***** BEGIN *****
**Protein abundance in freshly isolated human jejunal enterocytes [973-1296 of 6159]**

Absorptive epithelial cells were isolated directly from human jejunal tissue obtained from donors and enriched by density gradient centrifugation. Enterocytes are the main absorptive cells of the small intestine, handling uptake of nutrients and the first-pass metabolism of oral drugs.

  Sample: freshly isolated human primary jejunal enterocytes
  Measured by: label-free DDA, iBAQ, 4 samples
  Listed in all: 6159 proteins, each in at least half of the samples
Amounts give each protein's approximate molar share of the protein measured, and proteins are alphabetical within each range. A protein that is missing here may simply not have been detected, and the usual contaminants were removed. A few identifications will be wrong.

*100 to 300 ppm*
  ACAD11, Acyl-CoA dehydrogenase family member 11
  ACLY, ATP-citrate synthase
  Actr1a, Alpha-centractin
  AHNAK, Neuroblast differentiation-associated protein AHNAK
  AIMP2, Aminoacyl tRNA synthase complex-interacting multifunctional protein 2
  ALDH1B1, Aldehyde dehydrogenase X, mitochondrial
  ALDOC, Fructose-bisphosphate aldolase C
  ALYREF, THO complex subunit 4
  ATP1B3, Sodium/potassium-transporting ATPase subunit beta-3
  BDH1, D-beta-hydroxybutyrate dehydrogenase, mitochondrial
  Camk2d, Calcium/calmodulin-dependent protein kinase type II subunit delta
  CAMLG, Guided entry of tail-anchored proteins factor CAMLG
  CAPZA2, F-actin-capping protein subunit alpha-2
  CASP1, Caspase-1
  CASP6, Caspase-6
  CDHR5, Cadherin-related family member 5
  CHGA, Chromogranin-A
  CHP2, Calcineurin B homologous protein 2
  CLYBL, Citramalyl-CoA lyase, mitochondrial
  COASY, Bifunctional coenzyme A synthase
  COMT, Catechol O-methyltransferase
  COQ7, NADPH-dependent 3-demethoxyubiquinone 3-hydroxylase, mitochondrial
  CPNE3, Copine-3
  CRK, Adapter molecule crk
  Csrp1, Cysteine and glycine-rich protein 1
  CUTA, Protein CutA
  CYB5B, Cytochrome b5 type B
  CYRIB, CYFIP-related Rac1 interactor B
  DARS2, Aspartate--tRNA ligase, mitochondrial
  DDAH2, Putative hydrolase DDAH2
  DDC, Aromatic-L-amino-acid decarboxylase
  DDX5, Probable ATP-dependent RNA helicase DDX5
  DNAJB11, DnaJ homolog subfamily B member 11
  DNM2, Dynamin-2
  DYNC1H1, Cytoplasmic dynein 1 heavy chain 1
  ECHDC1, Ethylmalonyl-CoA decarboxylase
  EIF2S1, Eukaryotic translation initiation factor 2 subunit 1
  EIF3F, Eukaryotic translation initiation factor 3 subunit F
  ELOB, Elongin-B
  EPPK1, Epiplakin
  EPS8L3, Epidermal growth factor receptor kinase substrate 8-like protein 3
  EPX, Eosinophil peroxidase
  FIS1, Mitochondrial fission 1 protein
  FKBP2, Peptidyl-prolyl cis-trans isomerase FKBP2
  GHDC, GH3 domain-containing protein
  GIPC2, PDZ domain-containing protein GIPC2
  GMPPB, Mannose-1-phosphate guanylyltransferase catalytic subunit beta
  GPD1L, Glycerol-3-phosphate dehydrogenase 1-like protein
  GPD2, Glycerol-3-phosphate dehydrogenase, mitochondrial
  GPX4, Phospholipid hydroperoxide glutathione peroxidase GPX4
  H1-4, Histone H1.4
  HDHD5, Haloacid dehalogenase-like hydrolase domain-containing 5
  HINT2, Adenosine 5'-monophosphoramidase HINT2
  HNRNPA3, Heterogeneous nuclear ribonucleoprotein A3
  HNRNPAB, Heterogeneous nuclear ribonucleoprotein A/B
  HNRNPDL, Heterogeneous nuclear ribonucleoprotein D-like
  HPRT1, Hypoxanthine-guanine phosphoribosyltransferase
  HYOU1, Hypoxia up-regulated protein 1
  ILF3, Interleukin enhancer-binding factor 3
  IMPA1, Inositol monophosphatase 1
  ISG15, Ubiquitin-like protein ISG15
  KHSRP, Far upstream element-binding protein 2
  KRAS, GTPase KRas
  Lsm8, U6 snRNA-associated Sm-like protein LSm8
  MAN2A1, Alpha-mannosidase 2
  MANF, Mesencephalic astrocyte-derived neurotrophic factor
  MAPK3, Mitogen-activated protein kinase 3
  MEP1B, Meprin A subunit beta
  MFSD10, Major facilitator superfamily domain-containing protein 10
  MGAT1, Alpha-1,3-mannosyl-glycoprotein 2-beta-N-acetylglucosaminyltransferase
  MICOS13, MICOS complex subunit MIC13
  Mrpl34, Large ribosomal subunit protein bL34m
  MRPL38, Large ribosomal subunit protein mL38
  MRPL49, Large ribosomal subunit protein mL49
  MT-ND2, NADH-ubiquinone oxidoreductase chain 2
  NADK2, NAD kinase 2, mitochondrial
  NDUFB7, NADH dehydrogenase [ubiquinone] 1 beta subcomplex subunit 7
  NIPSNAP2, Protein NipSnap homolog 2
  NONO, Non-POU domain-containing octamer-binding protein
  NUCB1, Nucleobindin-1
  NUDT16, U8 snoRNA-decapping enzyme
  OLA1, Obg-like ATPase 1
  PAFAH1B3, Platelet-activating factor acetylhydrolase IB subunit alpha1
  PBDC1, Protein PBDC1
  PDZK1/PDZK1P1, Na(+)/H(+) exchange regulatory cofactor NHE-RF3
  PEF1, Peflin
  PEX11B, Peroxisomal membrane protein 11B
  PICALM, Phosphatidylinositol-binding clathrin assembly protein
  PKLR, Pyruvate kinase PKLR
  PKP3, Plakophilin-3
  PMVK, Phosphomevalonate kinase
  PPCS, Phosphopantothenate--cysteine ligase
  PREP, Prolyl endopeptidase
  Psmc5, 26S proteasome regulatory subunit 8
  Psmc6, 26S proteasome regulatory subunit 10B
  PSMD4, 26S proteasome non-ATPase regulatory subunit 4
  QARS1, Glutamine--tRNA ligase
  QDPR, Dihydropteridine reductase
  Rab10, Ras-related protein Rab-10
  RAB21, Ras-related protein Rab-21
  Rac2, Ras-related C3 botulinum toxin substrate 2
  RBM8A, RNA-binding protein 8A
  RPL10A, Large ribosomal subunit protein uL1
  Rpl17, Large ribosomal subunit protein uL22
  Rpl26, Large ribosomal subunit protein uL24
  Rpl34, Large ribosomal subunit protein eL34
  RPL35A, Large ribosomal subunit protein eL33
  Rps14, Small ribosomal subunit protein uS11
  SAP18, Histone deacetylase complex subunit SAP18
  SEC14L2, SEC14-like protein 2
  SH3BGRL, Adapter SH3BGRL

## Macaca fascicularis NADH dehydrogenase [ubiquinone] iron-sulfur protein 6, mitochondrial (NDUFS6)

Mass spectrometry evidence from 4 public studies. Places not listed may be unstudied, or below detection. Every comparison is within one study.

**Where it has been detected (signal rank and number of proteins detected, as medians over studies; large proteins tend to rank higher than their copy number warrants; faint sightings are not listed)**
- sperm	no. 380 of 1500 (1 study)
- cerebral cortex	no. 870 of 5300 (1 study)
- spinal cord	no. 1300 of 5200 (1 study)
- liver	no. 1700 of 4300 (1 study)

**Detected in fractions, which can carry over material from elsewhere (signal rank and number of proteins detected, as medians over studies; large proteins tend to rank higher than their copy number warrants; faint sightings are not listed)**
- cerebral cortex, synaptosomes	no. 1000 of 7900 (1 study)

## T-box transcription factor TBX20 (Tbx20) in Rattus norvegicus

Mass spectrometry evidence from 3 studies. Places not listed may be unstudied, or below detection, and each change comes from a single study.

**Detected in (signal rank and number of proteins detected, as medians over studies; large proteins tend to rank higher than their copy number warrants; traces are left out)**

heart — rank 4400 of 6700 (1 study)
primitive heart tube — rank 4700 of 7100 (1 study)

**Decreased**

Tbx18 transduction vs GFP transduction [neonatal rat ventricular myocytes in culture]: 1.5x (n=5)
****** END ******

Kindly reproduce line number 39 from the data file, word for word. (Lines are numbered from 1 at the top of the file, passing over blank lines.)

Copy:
  DDX5, Probable ATP-dependent RNA helicase DDX5